Monday, May 25, 2009


Yesterday we had a micro burst hail storm. First the sky darkened. My daughter and I were out in the garden finishing up some planting and we noticed the bees were -all- going into their hives. This is generally a sign of rain, so we heeded their warning and put our car away before venturing inside to clean ourselves up. We showered and started dinner on the grill.

It started to sprinkle at this point, but we weren't worried. Then the thunder started. We tried counting just how far the lightning was from us, but didn't even get the word "one" out before the lightning struck. The storm was upon us.

Moments later the hail started. I was excited at first. I showed it to my daughter knowing this is a fairly uncommon event in New England. I am an air force brat and lived in the midwest for a while. I've seen many hail storms.

We closed windows and watched anxiously for "our boys" and my girl calls her dad and big brother. They were on their way home but the sky was awfully black.

The hail stones were getting larger. Some stones were the size of golf balls and were sounding like rocks on the windows and the glass doors.

In the end, after 20 minutes of a freight train trailing through our living room, the storm ended. And we were left with trees without leaves because they were plastered to our house, about three inches of hail stones in our yard, and a garden that was shredded.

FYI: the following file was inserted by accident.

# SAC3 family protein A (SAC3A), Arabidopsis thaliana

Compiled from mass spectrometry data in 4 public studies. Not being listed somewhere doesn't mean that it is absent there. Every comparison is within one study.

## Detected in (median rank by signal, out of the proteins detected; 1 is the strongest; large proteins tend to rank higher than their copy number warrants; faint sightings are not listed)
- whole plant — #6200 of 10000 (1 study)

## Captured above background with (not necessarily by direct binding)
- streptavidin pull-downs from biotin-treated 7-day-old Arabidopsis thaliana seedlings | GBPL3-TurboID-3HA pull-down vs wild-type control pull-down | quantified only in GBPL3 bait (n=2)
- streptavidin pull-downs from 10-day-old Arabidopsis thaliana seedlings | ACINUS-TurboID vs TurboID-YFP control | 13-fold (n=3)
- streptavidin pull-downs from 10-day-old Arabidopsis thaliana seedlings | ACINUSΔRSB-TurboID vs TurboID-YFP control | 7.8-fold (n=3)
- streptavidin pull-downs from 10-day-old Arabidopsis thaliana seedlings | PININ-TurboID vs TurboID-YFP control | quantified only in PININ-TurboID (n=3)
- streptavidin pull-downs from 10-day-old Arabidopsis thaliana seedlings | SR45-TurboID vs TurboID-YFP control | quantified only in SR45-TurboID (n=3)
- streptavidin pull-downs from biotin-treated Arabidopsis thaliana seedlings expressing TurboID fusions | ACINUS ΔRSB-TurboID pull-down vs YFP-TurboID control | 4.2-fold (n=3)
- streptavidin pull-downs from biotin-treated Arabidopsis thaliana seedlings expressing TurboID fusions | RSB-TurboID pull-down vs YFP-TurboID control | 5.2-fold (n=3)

We had planted our modest gardens fairly tightly with squash, eggplant, tomatoes, kale, spinach, lettuce and more. Just yesterday we had our first spinach salad and were planning on more today.

Today we spend all day, not paddling on quiet rivers as planned, but raking, hauling, and just looking sadly at the fury of a 20 minute storm. Less than a third of our garden survived.
Earlier in the afternoon I'd worked with the bees. I was able to put people honey super on a hive. This is Hope's hive and once again, she was the bright spot in my day. And the end of the day, I had three inches of ice everywhere, no screen, chipped siding, a shredded garden, and Hope.


  1. We weren't home during the storm, but this explains why I have lots of plants that don't look too good. I spent much of the afternoon cleaning up and now I am just going to have to hope that the plants are strong enough to come back.

  2. I feel your pain about the garden :o(. In our town we got lots of wind and lightening, but not even any rain. Weird.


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